Demand a new fair trial for Imam Jamil Al-Amin

IHRC urges campaigners to write to Fulton County District Attorney-Elect Fani Willis to start a new trial for Jamil Al-Amin.

Background 

Action Required

Model Template

Background

Imam Jamil Al-Amin, the 76-year-old Muslim minister, has been serving a life term without parole since he was convicted on the 16th of March 2000 for allegedly shooting of two Fulton County deputies in Georgia, resulting in the death of one.  He was formerly known as H. Rap Brown, a prominent Black liberation activist of the 1960s and 1970s.  

He served as chair of SNCC (Student Nonviolent Coordinating Committee), a youth-led organisation that organised grassroots communities in the rural South to fight for voting rights and against Jim Crow segregation. Brown was surveilled continuously by federal agents, received death threats from the Ku Klux Klan and other white supremacists, and was harassed and arrested by local police forces.

He served five years in a New York prison, where he converted to Islam, taking the name Jamil Abdullah Al-Amin. Following his release, he settled in Atlanta, established a mosque in the West End of the city, and organised to provide safety and security to his community.

According to the reports, on the 29th of June 2000 parolee Otis Jackson––who matched eyewitness descriptions of the shooter–– allegedly confessed to the shootings to FBI agent Devon Mahoney. However, this and other supporting evidence was suppressed during Imam Jamil’s trial, which was conducted in an adverse climate that investigative reporter Hamzah Raza described as “In the midst of government surveillance on civil rights leaders and post 9/11 Islamophobia. It is also important to note that Al-Amin went to trial in March of 2002, less than six months after 9/11. At a time when hatred against Muslims in the United States was at an all-time high.”

Among his lawyers’ arguments are that Al-Amin was prevented from presenting specific evidence during his initial trial, which they say would have proven his innocence. The alleged murder weapon was not found near the scene of the shooting––Jamil’s grocery store––nor on him when he was arrested in Alabama four days later, yet prosecutors still found a way to tie him to it.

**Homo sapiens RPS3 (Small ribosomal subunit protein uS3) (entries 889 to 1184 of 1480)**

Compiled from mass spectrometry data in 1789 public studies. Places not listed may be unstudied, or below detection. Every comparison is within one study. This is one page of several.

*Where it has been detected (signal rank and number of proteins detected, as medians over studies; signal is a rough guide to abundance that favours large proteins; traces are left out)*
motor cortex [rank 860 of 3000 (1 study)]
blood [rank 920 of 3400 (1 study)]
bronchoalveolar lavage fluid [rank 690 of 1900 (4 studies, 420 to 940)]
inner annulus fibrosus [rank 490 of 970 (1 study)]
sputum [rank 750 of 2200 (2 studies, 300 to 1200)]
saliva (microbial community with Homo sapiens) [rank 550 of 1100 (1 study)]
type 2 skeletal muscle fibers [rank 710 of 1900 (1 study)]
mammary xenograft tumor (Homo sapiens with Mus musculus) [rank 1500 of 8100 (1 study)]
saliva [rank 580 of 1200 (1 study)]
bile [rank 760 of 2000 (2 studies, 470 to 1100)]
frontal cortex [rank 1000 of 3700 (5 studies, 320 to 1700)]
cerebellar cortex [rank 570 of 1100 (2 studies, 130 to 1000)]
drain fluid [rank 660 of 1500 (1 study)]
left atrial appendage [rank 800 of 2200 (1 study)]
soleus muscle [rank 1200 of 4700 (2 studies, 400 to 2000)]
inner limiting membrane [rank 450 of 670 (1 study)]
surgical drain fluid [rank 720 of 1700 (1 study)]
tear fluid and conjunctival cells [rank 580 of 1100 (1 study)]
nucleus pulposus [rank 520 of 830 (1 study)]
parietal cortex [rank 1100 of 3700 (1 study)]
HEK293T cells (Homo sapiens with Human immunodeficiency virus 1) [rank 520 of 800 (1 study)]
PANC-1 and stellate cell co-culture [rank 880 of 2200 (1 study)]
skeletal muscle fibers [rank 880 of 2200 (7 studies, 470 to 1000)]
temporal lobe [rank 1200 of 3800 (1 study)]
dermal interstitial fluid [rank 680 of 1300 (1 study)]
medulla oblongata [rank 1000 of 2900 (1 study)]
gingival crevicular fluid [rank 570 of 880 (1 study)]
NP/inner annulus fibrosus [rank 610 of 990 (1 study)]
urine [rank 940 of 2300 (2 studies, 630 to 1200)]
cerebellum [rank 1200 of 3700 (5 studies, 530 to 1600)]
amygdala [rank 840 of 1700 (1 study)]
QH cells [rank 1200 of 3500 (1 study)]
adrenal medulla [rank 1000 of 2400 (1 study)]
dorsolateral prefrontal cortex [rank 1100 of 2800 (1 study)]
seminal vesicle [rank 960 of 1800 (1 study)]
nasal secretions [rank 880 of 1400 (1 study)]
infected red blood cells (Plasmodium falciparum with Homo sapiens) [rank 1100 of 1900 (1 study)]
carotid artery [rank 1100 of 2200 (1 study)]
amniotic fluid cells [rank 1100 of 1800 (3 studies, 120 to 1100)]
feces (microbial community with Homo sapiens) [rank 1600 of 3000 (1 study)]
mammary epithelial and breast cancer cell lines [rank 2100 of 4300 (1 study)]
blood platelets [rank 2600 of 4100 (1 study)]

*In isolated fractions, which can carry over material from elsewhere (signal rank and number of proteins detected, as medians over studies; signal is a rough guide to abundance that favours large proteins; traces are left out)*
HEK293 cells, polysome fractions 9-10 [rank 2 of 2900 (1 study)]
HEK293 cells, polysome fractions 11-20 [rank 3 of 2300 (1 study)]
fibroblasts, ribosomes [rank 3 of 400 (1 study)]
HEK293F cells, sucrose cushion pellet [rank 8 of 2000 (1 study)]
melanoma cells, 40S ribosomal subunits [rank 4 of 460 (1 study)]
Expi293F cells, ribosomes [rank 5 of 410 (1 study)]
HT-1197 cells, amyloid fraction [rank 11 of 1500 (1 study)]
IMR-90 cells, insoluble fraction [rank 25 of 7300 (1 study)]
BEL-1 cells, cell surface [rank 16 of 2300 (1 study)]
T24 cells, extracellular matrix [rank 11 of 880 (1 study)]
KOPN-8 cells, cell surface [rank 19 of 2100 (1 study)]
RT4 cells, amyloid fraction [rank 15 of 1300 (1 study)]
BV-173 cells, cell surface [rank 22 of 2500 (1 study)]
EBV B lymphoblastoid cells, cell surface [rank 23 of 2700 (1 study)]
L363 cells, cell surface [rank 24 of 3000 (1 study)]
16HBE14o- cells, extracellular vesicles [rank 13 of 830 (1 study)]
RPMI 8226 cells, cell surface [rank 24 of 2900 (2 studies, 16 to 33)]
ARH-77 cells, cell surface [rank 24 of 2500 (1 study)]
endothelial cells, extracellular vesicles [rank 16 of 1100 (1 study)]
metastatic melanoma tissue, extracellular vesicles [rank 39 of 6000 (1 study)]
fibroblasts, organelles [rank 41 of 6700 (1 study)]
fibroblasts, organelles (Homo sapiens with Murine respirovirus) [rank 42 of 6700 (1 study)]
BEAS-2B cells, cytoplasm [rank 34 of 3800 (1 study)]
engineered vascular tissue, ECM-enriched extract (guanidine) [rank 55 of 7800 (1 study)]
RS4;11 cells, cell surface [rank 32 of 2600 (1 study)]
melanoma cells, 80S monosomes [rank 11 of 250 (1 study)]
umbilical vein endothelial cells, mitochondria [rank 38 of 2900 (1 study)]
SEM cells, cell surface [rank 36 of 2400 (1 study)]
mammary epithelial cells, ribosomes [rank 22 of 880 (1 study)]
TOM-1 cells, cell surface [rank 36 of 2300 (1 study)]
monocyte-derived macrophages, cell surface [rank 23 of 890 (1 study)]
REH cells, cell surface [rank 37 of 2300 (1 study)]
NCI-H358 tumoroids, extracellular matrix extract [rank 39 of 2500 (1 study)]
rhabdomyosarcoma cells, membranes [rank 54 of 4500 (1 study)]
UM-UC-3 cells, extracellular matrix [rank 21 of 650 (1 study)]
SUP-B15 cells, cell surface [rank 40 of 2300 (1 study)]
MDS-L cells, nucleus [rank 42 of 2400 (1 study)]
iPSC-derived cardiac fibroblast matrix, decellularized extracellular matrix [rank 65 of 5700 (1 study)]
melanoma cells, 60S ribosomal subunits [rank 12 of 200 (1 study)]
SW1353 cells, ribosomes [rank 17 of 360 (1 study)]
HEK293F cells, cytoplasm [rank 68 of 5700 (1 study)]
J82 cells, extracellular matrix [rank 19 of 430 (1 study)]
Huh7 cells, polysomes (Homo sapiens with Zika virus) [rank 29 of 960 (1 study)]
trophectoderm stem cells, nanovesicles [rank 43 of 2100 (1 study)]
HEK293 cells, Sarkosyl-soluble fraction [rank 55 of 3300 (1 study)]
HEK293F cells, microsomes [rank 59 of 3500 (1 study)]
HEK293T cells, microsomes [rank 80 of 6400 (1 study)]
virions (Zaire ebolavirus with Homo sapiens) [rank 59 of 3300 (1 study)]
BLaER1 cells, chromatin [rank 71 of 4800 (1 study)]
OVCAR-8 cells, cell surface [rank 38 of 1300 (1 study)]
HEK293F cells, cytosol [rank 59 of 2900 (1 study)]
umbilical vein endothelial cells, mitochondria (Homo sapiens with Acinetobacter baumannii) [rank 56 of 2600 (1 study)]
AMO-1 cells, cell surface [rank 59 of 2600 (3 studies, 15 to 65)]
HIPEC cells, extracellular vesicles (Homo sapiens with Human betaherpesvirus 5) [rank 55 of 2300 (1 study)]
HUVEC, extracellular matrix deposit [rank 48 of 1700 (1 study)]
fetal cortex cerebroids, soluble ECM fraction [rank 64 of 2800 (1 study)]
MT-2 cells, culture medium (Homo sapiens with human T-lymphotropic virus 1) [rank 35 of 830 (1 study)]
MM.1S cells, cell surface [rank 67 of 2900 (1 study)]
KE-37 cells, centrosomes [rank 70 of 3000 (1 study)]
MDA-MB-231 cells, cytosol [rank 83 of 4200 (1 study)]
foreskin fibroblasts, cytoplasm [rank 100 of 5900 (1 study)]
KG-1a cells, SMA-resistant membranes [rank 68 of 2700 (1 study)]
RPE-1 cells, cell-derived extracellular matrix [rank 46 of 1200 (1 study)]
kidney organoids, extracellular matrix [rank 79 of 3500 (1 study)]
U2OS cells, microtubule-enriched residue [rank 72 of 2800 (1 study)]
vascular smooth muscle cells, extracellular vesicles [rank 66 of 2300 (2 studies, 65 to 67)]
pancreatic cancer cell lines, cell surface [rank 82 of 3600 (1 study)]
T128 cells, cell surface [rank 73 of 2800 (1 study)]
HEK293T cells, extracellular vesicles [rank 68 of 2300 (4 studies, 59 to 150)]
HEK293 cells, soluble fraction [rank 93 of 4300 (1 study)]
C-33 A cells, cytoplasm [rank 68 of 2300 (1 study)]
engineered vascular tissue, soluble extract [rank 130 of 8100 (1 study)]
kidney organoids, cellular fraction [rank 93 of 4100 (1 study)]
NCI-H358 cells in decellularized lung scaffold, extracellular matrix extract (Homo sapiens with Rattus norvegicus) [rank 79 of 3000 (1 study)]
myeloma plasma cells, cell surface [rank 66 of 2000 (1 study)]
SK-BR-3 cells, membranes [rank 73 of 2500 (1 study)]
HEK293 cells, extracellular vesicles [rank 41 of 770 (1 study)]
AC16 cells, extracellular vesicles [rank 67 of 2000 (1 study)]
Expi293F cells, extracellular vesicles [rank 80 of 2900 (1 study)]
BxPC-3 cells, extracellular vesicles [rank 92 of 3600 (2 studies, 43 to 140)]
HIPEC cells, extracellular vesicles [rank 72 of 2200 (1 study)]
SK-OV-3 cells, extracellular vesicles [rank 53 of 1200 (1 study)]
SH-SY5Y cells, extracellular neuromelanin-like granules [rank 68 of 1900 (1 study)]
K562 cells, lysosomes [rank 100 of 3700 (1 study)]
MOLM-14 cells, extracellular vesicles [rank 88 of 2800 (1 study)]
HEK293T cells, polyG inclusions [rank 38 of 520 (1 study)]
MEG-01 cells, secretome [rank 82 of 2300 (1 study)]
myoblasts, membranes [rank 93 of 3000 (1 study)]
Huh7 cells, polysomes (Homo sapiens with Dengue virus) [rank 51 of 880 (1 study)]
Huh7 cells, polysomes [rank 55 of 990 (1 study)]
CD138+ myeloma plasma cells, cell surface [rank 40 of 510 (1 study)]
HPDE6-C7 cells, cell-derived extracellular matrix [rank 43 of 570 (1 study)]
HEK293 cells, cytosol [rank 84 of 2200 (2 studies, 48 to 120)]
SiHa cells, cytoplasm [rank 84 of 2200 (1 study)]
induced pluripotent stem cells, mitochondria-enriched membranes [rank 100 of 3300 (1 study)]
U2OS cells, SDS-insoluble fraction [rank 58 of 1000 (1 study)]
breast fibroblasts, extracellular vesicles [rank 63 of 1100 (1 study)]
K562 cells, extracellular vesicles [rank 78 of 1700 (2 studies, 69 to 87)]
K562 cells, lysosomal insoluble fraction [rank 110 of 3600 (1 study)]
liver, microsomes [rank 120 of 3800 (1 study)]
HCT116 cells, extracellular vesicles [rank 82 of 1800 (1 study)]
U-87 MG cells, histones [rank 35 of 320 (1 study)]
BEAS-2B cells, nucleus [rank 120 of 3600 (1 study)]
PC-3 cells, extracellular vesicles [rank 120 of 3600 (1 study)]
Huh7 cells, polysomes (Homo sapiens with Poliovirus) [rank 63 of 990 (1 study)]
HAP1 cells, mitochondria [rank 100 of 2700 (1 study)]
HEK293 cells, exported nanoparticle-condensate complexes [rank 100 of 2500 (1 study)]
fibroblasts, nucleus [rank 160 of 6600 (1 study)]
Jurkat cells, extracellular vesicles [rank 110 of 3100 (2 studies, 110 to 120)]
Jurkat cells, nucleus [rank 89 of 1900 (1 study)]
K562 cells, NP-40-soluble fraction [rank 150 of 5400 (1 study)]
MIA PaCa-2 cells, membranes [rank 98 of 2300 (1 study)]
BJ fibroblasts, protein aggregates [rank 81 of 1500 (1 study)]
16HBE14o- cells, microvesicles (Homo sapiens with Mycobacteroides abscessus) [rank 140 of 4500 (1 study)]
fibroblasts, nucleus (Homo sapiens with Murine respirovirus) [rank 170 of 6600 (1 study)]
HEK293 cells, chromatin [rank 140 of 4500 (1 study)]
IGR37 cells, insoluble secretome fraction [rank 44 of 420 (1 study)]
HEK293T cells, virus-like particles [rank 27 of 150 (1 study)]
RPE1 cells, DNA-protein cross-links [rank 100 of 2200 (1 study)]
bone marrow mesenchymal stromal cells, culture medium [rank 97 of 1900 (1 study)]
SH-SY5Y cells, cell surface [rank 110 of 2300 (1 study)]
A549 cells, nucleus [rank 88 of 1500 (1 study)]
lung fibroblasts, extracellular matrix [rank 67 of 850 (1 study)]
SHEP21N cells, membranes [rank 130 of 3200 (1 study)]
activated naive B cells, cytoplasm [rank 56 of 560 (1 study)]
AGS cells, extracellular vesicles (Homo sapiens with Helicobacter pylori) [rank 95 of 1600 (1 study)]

There have been recent efforts initiated by Imam Jamil Al-Amin’s defence team and family to start a new fair trial to prove his innocence.  More information about Imam Jamil can be found here.

Action required

Write to the Fulton County District Attorney-Elect Fani Willis at faniwillisfordistrictattorney@faniwillis.com  to start a new trial for Jamil Al-Amin

Model Template

[Your name]

[Your address]

[Date]

For the attention of District Attorney-Elect Fani Willis

Dear District Attorney Fani Willis,

Imam Jamil Al-Amin, the 76-year-old Muslim minister, has been serving a life term without parole since 2000. He was a prominent black rights activist and a recognised leader in the Muslim community. Given the anti-black and anti-Muslim climate in the US, I believe Imam Jamil was deprived of a fair trial. The investigative reporter Hamzah Raza described as “in the midst of government surveillance on civil rights leaders and post 9/11 Islamophobia. It is also important to note that Al-Amin went to trial in March of 2002, less than six months after 9/11. At a time when hatred against Muslims in the United States was at an all-time high.”

According to the reports, on the 29th of June 2000 parolee Otis Jackson––who matched eyewitness descriptions of the shooter–– allegedly confessed to the shootings to FBI agent Devon Mahoney. However, this and other supporting evidence was suppressed during Imam Jamil’s trial.

Among his lawyers’ arguments are that Imam Jamil was prevented from presenting specific evidence during his initial trial, which they say would have proven his innocence. The alleged murder weapon was not found near the scene of the shooting––Jamil’s grocery store––nor on him when he was arrested in Alabama four days later, yet prosecutors still found a way to tie him to it.

I want remind you your election declaration that “The District Attorney’s job is to make sure justice is done, not just convict people. That’s why, as District Attorney, I will always consider information that calls into question past convictions.” and urge you to reopen Imam Jamil’s case immediately to make sure Imam Jamil tried fairly.

Yours sincerely,

[Your signature]

Your name